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7 Tips for Institutions Preparing to Transition from Paper to Digital

Parchment Staff  •  Jul 19, 2016  •  Blog

At Parchment, we’ve helped hundreds of institutions around the country make the switch from paper to digital transcripts. There’s good reason to do so: Not only are digital transcripts easier to compile and send, they also cost less and integrate with other systems for producing valuable data about the educational experience.

We’ve learned a lot of lessons as we’ve helped institutions make the switch to digital transcripts. Here are seven tips to make the process go smoothly.

  1. Document your entire paper transcript ordering and delivery system. Corona Del Sol High School in Tempe, AZ had a nine-step process for requesting and processing paper transcripts. Documenting it allowed administrators to witness the inefficiency in excruciating detail, which helped to motivate the team to take action and switch to digital.
  2. Learn what all of your constituents want. Parents of students at Ashley Ridge High School in Summerville, SC wanted to be able track transcripts from request to delivery and keep on top of college applications. Implementing Parchment Send allowed administrators to give parents that capability with a few simple clicks from any Internet browser.
  3. Identify problem areas. Transcript processing had become a significant bottleneck for administrators at Texas A&M in Corpus Christi, TX. Manual processes had broken down to the point where requested transcripts would get lost and fees would go uncollected. Registrar Michael Rendon also wanted data on how and when students were requesting transcripts, and for what purpose. “Parchment analytics allow you to do exactly that, slicing and dicing the data in as many ways as you can think of,” Rendon says.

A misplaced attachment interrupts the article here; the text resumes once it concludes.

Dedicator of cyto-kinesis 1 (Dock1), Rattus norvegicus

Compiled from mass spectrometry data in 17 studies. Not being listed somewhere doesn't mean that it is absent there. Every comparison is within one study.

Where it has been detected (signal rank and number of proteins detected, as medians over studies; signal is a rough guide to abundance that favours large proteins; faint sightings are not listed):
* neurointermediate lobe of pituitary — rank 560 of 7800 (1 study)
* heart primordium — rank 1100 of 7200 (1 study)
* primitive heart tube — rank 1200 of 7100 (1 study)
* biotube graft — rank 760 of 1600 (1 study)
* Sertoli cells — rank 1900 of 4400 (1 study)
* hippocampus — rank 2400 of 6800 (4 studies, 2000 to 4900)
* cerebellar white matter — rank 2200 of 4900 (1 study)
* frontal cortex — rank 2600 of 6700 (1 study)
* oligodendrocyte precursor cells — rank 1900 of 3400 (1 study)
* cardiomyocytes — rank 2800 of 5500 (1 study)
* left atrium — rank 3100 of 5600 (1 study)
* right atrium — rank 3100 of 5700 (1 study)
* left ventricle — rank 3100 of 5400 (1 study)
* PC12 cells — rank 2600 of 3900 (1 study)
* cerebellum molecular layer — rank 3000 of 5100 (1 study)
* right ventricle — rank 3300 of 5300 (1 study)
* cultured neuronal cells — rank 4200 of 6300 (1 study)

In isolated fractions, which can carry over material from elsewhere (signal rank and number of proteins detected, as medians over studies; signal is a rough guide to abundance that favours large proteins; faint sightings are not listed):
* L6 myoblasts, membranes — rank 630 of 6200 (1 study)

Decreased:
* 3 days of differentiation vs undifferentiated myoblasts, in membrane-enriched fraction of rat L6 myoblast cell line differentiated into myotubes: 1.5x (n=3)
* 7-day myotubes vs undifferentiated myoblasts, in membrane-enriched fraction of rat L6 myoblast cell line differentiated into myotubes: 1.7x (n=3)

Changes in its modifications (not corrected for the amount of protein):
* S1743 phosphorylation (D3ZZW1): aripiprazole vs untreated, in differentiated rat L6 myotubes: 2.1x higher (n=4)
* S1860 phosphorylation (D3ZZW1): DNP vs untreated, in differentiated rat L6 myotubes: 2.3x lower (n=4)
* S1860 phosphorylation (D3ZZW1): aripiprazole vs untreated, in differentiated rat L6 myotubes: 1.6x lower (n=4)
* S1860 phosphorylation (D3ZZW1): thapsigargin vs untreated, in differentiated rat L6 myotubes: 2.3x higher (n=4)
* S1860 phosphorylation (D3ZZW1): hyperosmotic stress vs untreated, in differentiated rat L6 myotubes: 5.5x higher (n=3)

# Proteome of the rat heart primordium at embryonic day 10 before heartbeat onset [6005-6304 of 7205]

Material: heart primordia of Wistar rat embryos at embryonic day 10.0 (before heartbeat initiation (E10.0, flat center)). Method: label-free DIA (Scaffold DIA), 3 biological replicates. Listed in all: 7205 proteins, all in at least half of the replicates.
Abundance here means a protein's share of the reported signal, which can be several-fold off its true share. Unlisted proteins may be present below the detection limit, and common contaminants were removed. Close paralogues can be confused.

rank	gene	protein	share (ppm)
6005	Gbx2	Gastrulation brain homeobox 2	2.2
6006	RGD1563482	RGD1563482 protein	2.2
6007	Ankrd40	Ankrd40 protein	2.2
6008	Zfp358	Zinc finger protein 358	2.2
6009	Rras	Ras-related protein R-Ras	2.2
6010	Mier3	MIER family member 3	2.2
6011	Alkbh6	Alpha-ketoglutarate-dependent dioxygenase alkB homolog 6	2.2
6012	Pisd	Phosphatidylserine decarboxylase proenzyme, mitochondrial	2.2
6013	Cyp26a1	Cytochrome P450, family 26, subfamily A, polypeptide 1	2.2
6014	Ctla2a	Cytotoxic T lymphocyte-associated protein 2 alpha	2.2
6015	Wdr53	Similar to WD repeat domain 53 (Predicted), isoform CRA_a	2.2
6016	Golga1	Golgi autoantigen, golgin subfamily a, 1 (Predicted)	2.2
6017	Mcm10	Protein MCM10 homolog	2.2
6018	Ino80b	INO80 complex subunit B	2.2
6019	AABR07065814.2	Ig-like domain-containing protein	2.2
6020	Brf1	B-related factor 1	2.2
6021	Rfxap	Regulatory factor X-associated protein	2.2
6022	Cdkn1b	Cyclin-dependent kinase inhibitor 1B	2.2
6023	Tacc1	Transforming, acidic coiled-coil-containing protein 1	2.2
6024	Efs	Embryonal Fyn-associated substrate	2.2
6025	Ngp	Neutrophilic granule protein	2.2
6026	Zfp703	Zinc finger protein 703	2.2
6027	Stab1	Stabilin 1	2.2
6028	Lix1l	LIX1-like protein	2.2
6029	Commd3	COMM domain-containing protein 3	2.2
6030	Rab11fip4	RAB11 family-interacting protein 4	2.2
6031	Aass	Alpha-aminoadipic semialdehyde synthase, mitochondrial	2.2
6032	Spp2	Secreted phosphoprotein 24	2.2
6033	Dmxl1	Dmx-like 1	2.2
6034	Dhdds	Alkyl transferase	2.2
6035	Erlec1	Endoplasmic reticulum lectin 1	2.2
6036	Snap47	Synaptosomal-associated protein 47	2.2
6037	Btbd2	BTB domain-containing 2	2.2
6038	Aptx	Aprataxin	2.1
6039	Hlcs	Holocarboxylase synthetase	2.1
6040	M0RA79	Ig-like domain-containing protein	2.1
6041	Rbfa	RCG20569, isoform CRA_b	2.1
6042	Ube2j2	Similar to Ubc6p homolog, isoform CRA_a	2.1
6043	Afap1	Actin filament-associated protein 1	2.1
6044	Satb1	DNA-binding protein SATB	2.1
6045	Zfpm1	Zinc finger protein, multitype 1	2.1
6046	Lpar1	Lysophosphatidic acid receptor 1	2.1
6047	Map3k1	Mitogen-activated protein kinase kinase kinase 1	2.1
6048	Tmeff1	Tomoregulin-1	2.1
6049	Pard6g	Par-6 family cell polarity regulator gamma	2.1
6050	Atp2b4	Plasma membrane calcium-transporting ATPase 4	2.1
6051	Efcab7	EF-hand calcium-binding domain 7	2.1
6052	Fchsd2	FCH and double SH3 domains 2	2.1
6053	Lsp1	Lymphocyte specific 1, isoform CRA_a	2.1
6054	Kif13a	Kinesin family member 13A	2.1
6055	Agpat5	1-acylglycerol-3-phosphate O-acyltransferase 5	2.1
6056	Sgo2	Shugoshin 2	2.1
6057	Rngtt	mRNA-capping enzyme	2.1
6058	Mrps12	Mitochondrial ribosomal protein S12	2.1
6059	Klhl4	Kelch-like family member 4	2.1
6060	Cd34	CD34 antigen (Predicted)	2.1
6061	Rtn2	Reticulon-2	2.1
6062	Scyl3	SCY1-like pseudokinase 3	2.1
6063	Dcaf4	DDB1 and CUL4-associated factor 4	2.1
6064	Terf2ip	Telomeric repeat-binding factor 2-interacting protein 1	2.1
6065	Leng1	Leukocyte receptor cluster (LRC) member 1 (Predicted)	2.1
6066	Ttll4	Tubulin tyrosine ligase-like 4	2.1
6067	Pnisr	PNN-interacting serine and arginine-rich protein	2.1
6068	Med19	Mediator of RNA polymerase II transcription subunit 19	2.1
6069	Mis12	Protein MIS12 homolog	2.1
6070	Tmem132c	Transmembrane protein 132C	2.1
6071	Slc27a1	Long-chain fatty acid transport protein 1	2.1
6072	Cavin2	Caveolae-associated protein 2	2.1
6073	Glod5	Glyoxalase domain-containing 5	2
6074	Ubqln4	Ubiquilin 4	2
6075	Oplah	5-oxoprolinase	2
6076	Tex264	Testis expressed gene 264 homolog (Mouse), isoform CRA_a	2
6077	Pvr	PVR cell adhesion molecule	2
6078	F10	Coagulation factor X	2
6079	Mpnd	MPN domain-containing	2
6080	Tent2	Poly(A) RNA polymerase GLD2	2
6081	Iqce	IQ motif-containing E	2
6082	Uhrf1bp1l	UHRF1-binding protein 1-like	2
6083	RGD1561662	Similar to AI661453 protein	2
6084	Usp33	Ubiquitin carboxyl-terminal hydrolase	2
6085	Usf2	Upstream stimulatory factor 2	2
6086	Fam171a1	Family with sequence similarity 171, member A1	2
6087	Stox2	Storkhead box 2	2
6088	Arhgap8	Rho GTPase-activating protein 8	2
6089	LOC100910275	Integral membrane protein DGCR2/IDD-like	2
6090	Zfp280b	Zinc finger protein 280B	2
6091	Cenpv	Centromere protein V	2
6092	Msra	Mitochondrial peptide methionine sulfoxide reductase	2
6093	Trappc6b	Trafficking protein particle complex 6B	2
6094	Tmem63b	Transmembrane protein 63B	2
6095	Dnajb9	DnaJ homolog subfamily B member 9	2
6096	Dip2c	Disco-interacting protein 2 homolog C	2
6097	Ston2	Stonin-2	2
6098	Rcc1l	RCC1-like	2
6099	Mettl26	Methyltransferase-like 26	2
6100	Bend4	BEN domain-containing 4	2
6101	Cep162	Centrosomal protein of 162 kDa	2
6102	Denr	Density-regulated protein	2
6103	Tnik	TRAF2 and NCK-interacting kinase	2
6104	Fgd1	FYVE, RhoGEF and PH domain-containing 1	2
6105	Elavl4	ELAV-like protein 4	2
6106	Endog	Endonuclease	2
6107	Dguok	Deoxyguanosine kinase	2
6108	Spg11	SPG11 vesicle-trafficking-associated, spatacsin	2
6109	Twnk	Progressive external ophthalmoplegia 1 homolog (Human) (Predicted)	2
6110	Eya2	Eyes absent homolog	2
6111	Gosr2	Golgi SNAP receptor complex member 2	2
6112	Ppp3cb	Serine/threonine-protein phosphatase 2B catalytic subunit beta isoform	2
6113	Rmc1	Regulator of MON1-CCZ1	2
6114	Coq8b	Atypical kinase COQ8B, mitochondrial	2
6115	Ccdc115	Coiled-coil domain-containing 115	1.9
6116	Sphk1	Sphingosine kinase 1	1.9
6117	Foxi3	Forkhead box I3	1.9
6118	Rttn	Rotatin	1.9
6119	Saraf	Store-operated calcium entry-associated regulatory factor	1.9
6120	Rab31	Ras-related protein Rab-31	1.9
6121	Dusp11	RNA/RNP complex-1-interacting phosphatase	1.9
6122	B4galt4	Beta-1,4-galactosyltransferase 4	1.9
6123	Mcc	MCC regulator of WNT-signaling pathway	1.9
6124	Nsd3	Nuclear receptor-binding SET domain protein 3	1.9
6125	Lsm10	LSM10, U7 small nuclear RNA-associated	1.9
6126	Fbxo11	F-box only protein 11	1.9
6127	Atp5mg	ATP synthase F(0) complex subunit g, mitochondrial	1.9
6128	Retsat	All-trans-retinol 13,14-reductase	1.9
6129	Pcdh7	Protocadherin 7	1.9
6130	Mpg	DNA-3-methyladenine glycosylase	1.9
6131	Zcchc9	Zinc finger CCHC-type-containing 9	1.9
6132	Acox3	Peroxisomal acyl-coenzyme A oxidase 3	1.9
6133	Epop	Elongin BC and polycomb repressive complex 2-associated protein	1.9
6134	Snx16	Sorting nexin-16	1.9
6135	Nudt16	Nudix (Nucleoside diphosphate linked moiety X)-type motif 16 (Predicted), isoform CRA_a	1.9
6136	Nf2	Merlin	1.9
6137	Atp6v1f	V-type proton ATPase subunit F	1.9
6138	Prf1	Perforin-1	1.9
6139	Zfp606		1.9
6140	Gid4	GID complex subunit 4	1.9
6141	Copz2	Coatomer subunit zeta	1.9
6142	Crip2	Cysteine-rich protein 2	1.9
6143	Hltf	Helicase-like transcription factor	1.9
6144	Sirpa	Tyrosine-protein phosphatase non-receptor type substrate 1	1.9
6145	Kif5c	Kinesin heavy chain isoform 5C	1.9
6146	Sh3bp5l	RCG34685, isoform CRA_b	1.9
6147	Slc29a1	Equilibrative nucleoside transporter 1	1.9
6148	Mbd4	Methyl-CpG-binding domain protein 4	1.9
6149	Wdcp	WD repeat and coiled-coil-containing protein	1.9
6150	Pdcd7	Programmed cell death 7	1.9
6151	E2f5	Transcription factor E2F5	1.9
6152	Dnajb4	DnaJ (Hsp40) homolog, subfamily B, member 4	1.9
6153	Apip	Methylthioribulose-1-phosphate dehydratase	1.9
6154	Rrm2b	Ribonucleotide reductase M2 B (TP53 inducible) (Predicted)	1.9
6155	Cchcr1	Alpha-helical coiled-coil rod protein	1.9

4. Make an integration plan. Furman University in Greenville, SC didn’t just want a digital transcript ordering system. It wanted a fully integrated infrastructure, which in this case meant integrating Parchment with the school’s Ellucian enterprise administrative system. The whole process took four months and now transcripts that used to take 4 to 6 hours to process are now completed in 30 minutes and monitored as they travel from Furman to students and other institutions.
  5. Decide what you’ll automate. Once you’ve identified all the steps in your paper process and singled out the problem areas, you’ll want to make a plan to automate the worst offenders. That’s what Charles Musgrove, Senior Associate Director of Admissions at Temple University in Philadelphia, did. Using Parchment, the school now accepts application documents digitally and matches them into an Ellucian system similar to the one used at Furman. What had been a 12-week affair had been automated into about a day’s worth of processing.
  6. Develop metrics for success. Administrators at Maclay School, a Tallahassee, FL-based college prep school wanted a digital system that would provide data and guidance. Parchment fulfilled the need by providing students with insights regarding where to apply based on likely acceptance rates. As a result, 100 percent of Maclay’s 2014 graduating class was accepted into a postsecondary program.
  7. Think big. Moving to digital transcripts can have a variety of downstream benefits. For Ball State University in Muncie, IN that included eliminating file cabinets that used to hold all the paper needed to house and process new student applications. The reclaimed office space is now used for administrators who spend their time finding and admitting the best candidates, rather than pushing paper.

Finally, remember that even the best plan will take time to execute. Be patient and stay with it, always keeping the end in mind. Switching from paper always pays off in the long run.

“[Parchment enables] a lot less stress, transcript delivery status tracking, and a yearly savings of around $4,500,” says Maclay’s College Coordinator, Lisa McCall.

There’s always more to learn.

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Admissions Enrollment Advisor looking at student transcripts